Tabitha McDonald

Tabitha McDonald and her husband, Zachary, came up with the idea of putting snaps on infants' socks to keep them from becoming misplaced.

WASHINGTON TOWNSHIP ─ The idea started from trying to solve an issue in her life ─ finding the kids' socks or gloves that seemingly always got misplaced.

As parents of eight children, Washington Township residents Tabitha McDonald and her husband, Zachary, understand how the problem can bother moms and dads.

Tabitha said a few years ago, they lost the socks of their youngest son Carson, then less than 12 months old, at a Thanksgiving dinner. Frustrated by the fact the same thing happens all the time, Zachary came up with the idea of putting snaps on the baby’s pants and socks so that he couldn’t kick them off.     

The McDonalds improved the design over the years and started Snap-It-Baby online in March. The clothing line sells clothes for infants to age five, Tabitha said. Every shirt can be snapped with baby mittens or gloves. Parents can also snap pants with socks.

It was so nice not to lose the socks, Tabitha said, even in a washer or the car. The owners are applying for a patent for the design.

“I wanted to make everybody else's lives easier,” Tabitha said of why they started the business.

For winter tops, the snaps are installed on a shirt rather than a coat. Tabitha said it provides a tighter seal inside the coat and keeps the baby warm.    

Everything at Snap-It-Baby costs less than $25, even an outfit with a shirt, pants, socks and other pieces. The owners intentionally keeps the price affordable.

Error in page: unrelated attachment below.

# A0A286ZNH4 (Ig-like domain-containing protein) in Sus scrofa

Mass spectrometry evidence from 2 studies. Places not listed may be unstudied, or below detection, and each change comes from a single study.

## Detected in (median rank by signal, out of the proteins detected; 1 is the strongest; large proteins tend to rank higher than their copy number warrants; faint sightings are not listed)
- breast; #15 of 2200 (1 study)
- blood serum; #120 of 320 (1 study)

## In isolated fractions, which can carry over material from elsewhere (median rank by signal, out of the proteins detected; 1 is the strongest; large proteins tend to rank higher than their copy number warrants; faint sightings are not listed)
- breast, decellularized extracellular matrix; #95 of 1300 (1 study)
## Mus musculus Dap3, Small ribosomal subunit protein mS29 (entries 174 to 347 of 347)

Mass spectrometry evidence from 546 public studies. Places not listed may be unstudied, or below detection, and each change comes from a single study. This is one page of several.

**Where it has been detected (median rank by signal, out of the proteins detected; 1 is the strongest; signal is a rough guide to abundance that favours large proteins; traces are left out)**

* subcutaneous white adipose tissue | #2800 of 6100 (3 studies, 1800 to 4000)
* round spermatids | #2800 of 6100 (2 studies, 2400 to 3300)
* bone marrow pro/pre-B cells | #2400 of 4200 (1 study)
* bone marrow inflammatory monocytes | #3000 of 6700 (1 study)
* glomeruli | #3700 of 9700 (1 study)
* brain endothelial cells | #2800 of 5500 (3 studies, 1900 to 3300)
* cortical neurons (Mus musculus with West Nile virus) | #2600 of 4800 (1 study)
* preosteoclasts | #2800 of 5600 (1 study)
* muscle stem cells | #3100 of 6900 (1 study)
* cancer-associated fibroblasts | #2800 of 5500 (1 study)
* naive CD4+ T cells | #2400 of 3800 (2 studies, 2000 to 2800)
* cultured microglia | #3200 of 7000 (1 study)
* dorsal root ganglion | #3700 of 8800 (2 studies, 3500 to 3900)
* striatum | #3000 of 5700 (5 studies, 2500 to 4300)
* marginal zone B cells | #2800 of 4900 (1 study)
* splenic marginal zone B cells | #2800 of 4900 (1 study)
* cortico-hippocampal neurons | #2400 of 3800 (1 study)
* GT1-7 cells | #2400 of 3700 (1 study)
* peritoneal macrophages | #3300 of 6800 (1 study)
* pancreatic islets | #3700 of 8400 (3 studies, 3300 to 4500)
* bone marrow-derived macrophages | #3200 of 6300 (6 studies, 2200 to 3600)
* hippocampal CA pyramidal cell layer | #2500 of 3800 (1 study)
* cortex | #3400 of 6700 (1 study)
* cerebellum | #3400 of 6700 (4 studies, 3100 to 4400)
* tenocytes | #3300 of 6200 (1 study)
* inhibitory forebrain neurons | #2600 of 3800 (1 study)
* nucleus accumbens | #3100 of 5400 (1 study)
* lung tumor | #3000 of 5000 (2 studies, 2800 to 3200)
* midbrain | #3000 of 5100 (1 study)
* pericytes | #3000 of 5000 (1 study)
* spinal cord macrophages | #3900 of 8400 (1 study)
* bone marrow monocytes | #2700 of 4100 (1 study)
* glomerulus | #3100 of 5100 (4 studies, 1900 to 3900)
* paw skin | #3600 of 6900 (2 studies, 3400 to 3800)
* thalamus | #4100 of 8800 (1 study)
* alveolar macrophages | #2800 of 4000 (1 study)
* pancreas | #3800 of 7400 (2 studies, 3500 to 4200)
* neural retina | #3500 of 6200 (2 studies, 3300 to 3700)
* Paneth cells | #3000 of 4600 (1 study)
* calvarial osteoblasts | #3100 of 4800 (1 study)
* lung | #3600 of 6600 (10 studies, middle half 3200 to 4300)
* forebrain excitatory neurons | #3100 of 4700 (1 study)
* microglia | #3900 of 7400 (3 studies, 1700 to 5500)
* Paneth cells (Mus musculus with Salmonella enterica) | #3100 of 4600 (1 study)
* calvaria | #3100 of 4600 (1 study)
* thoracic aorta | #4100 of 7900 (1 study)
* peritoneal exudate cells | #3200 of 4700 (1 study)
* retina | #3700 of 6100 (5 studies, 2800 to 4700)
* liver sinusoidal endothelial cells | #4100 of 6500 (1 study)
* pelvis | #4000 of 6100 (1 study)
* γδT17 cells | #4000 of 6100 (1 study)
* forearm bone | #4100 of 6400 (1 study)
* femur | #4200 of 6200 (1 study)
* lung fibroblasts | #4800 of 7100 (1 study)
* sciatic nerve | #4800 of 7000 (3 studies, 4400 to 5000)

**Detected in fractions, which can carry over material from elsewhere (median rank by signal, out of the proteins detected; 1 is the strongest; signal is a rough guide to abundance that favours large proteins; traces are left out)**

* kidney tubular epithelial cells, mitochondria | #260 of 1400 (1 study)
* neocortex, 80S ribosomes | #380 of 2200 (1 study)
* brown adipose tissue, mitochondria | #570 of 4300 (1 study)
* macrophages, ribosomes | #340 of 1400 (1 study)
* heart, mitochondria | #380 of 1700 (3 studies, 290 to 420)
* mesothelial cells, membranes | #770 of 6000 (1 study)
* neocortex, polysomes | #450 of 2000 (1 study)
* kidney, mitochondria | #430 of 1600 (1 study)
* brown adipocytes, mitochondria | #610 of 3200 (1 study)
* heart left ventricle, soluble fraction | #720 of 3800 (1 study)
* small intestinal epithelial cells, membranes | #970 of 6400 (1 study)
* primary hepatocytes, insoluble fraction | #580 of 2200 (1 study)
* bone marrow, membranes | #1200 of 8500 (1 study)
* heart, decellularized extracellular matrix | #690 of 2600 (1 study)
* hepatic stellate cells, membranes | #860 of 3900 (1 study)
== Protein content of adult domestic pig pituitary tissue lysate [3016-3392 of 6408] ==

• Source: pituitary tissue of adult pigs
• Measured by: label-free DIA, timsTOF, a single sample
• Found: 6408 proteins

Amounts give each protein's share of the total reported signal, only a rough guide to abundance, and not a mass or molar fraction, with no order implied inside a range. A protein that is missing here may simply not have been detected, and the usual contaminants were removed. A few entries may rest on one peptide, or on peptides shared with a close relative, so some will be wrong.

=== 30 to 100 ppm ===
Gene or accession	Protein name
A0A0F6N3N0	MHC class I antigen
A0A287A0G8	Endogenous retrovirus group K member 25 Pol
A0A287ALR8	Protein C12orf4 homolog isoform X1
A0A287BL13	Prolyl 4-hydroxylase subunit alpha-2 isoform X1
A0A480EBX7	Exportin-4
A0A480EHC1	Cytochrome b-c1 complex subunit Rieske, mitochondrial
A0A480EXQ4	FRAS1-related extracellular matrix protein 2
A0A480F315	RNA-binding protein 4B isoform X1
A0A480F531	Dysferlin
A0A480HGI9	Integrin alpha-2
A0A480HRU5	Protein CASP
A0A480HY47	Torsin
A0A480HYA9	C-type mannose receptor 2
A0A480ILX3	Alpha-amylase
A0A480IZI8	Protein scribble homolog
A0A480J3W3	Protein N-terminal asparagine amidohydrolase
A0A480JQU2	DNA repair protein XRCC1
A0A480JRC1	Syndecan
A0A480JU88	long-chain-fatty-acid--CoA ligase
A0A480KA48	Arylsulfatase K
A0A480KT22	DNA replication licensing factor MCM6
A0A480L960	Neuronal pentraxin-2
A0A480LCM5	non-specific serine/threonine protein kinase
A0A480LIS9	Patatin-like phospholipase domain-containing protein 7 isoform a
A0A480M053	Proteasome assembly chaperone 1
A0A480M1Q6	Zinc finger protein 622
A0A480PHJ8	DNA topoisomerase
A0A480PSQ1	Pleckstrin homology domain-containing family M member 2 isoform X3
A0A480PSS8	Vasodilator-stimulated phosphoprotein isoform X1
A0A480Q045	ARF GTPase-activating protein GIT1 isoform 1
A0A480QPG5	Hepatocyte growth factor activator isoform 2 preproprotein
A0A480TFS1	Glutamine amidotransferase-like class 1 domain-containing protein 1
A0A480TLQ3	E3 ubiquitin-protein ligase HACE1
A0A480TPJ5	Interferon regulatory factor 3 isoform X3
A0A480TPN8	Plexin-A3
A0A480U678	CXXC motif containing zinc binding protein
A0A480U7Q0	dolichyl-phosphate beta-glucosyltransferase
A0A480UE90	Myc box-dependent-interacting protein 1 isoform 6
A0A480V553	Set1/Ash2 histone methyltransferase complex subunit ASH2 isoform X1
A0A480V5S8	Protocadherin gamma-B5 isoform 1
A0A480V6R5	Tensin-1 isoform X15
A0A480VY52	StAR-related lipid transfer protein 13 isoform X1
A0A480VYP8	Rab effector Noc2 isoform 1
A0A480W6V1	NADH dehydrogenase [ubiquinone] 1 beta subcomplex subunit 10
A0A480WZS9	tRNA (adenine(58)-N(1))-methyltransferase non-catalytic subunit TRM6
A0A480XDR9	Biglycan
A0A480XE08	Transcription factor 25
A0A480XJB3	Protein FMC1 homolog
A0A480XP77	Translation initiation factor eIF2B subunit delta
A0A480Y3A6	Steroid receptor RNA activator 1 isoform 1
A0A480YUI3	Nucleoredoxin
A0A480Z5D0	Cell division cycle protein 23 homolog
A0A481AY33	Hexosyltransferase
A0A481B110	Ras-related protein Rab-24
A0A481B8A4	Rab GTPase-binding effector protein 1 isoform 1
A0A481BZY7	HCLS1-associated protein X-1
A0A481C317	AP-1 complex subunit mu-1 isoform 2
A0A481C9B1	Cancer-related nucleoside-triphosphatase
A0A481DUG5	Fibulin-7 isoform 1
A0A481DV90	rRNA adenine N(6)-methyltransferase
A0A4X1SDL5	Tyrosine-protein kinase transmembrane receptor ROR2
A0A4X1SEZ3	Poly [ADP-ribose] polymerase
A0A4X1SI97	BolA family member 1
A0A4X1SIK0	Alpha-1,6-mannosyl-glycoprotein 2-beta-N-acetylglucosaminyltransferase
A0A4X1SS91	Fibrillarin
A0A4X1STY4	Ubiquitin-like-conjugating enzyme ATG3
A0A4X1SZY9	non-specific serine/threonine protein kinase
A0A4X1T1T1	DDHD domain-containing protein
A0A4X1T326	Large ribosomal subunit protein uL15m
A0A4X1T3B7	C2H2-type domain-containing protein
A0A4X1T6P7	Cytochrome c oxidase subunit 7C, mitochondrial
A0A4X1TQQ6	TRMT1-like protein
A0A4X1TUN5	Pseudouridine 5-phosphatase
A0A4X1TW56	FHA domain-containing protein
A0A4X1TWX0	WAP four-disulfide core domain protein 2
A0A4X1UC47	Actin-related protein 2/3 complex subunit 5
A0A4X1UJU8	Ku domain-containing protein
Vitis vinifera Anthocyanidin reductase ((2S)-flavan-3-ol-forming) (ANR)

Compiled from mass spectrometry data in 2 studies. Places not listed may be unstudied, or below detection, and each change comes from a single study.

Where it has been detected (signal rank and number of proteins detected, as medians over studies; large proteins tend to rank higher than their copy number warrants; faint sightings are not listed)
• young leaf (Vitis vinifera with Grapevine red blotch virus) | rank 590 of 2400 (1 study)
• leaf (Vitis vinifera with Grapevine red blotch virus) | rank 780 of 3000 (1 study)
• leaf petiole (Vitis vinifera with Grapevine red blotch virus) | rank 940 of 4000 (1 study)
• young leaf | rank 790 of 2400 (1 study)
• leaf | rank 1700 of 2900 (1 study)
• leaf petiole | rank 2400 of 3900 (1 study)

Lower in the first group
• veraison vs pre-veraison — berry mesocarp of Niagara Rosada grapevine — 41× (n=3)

“We have eight kids. We can't afford $40 or $50 for an outfit or even a piece of an outfit. So, we want to keep it affordable for people like us,” Tabitha said.

She said Zachary and her both grew up in families that didn’t have much money. That also affected how they set the price.


Snap-It-Baby sells infant to age five clothes.

The couple spent much of their time testing different snaps and finding the best spots to put the device. Tabitha said they started out with metal snaps and moved to the plastic ones because some children are allergic to metals. Besides, plastic snaps with different colors match clothes better and don’t have temperature changes.

The children at the McDonald family are involved in the process. Tabitha said they snapped different types of fabrics over and over to make sure the design is sustainable.  

The two eldest daughters, Jessica, 12, and Brooklynn, 9, now also help their mother install the snaps on clothes. They asked for ice cream as their pay, Tabitha said with a laugh.

Besides the sales online, Tabitha said she has participated in some craft shows around Richland County. People, especially grandparents, liked the idea of the snaps. Someone even asked, “why didn’t you have this 50 years ago?”

Tabitha said many parents can relate to the design. They told her that is why they always have an extra pair of socks in the diaper bags in case their kids kick them off and lose them somewhere.

More information about the products of Snap-It-Baby can be found on the business’ website.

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